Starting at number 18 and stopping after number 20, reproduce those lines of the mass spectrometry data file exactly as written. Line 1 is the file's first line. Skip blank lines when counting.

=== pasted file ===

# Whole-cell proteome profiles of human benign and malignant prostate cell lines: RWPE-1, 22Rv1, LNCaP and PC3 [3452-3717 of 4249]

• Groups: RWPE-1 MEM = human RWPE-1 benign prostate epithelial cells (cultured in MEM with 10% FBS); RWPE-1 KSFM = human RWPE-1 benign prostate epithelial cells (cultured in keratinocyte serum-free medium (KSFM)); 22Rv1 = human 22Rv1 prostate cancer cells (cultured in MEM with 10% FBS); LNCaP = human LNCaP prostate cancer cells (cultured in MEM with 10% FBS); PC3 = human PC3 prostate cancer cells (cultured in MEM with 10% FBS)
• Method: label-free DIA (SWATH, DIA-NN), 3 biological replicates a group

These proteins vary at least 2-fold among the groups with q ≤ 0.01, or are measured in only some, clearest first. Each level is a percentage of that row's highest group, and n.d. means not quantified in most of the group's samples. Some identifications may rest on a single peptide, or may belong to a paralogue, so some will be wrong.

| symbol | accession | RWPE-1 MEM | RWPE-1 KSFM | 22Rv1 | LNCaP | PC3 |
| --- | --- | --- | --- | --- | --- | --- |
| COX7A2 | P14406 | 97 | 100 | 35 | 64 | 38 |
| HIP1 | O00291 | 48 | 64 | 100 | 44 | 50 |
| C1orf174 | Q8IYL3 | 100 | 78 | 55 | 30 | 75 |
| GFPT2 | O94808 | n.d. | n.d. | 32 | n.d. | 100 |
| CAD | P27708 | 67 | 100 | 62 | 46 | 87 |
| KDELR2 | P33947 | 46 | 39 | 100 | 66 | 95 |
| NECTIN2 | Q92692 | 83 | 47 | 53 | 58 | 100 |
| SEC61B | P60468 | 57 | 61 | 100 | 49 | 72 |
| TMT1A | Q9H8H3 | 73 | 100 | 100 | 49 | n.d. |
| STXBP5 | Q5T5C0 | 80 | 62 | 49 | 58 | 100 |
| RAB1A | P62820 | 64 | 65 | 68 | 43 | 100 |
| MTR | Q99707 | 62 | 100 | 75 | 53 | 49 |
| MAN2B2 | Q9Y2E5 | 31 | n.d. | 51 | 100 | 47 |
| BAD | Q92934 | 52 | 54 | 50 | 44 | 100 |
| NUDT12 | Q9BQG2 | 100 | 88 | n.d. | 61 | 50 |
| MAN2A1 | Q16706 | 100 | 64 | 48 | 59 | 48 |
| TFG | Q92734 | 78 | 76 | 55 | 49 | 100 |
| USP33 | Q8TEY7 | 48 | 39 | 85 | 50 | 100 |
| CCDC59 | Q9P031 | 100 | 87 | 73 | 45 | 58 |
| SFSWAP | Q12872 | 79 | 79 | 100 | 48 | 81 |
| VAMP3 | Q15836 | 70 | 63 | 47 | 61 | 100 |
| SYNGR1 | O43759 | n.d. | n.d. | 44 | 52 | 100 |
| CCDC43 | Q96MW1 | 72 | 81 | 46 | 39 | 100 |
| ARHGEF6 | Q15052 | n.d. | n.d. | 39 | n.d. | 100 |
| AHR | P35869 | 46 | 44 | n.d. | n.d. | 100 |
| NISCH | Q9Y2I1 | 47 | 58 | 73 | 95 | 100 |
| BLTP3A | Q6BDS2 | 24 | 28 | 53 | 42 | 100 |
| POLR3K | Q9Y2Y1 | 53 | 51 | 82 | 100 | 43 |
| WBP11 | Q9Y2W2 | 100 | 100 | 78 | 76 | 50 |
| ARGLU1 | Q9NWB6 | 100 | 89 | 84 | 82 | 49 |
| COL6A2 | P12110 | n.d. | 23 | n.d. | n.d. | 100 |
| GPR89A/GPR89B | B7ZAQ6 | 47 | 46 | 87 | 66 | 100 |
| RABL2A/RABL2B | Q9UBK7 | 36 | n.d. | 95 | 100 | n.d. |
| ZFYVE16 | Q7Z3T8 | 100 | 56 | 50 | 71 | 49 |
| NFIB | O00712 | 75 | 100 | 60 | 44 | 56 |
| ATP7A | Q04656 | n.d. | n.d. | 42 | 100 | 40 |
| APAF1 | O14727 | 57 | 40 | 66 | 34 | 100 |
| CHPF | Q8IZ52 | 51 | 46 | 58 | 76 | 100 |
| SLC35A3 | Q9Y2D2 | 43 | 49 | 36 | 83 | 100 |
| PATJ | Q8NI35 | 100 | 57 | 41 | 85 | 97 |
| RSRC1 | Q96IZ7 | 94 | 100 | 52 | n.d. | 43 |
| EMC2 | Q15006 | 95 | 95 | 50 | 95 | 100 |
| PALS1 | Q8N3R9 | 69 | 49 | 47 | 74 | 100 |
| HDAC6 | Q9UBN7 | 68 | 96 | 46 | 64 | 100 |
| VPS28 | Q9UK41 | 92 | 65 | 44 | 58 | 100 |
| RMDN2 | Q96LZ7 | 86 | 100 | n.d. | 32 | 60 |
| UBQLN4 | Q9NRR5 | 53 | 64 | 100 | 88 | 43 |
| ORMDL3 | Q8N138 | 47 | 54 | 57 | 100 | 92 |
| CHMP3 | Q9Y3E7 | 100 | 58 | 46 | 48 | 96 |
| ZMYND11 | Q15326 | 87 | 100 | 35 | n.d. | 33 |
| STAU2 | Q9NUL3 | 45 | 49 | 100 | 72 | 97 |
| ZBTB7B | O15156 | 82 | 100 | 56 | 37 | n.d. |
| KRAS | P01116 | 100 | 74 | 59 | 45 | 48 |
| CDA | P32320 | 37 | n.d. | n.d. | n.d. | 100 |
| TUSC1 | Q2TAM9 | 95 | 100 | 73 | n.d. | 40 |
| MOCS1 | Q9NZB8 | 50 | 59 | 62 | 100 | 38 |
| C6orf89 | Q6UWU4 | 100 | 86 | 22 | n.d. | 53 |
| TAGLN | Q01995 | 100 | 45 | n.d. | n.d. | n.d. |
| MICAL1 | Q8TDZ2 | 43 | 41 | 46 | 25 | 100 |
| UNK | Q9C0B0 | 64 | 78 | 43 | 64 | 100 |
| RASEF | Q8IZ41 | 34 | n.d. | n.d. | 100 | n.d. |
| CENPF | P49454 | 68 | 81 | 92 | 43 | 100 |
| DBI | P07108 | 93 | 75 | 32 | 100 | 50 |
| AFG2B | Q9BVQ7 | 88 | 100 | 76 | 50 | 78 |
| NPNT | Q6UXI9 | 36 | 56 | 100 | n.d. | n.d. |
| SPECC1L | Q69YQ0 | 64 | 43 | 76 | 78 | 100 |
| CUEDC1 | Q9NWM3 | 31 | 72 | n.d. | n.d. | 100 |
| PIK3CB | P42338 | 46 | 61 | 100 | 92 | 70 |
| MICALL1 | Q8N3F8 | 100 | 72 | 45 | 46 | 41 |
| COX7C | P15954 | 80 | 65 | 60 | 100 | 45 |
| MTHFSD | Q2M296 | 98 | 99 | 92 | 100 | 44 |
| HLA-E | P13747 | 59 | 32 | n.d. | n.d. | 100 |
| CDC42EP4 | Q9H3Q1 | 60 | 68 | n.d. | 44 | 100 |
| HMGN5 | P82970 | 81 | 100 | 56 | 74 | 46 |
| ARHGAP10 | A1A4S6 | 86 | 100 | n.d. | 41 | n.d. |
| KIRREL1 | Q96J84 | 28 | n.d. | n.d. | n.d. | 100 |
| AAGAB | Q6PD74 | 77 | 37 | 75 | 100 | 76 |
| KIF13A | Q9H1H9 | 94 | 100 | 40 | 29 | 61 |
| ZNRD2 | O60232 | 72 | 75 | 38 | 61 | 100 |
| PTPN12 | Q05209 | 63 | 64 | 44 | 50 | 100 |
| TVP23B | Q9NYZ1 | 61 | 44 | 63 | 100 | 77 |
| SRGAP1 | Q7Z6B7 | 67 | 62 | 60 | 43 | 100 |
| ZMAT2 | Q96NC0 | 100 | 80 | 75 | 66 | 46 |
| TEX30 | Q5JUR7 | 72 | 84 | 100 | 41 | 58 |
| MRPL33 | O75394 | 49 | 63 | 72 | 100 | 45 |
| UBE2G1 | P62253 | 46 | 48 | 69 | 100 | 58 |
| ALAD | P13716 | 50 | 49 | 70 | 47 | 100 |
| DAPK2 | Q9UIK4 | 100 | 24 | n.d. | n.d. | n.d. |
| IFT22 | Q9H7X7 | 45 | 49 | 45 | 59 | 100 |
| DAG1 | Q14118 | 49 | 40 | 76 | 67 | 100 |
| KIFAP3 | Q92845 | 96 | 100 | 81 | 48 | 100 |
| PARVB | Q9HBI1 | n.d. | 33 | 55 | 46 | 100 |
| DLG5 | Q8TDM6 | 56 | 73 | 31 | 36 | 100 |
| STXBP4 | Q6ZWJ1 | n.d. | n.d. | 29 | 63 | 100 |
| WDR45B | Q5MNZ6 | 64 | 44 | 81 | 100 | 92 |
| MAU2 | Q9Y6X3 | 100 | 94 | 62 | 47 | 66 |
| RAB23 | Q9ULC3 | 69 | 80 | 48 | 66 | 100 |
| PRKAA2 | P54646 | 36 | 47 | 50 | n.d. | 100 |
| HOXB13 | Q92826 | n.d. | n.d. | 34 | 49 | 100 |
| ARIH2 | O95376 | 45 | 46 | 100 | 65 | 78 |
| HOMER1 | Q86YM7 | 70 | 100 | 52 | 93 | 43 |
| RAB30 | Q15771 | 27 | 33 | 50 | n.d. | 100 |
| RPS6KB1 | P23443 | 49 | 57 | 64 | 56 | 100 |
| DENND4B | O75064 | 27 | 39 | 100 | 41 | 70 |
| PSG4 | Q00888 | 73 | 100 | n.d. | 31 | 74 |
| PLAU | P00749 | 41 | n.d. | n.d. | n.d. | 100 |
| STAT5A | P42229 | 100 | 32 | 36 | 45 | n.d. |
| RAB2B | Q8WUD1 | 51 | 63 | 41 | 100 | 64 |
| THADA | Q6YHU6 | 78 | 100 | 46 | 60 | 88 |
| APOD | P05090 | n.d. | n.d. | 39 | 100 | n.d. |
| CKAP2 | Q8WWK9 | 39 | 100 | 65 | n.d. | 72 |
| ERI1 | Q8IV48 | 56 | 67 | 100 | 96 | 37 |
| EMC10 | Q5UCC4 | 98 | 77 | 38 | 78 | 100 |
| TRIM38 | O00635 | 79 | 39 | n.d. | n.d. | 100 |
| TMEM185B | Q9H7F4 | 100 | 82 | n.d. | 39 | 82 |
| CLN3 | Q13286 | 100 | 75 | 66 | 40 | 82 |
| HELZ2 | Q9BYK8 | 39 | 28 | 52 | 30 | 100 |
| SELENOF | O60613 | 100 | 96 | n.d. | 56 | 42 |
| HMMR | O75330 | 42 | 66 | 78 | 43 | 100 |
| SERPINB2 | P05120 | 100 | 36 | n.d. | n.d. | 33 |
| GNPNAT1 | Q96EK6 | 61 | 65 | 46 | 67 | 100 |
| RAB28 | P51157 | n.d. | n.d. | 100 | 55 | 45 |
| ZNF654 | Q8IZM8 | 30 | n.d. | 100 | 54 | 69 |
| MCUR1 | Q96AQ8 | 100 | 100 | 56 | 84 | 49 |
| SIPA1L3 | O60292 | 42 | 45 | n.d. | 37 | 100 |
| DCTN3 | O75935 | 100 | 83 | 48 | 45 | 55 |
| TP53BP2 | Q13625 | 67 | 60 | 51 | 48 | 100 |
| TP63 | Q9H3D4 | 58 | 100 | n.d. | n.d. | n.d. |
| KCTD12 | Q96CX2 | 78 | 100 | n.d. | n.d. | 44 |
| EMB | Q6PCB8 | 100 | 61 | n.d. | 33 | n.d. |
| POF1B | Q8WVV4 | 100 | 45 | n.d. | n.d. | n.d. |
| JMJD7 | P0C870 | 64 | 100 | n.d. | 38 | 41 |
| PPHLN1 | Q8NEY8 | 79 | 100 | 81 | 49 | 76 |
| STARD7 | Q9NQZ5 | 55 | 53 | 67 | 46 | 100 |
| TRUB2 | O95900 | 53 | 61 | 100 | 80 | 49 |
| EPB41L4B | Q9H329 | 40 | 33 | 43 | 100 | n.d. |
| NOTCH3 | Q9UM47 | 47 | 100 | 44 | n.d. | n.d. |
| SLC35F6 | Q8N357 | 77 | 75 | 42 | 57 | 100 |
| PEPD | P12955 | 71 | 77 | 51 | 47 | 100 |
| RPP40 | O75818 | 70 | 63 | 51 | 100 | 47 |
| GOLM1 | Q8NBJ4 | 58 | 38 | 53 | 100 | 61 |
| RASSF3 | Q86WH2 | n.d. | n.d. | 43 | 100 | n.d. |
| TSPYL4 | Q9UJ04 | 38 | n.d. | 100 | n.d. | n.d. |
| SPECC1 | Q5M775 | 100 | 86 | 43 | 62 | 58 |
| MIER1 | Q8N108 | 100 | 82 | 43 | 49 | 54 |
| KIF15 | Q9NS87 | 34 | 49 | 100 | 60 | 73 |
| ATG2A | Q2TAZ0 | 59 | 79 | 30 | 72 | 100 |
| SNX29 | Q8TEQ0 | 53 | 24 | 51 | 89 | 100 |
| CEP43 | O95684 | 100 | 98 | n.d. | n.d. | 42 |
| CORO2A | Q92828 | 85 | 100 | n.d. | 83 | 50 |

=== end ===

| MTR | Q99707 | 62 | 100 | 75 | 53 | 49 |
| MAN2B2 | Q9Y2E5 | 31 | n.d. | 51 | 100 | 47 |
| BAD | Q92934 | 52 | 54 | 50 | 44 | 100 |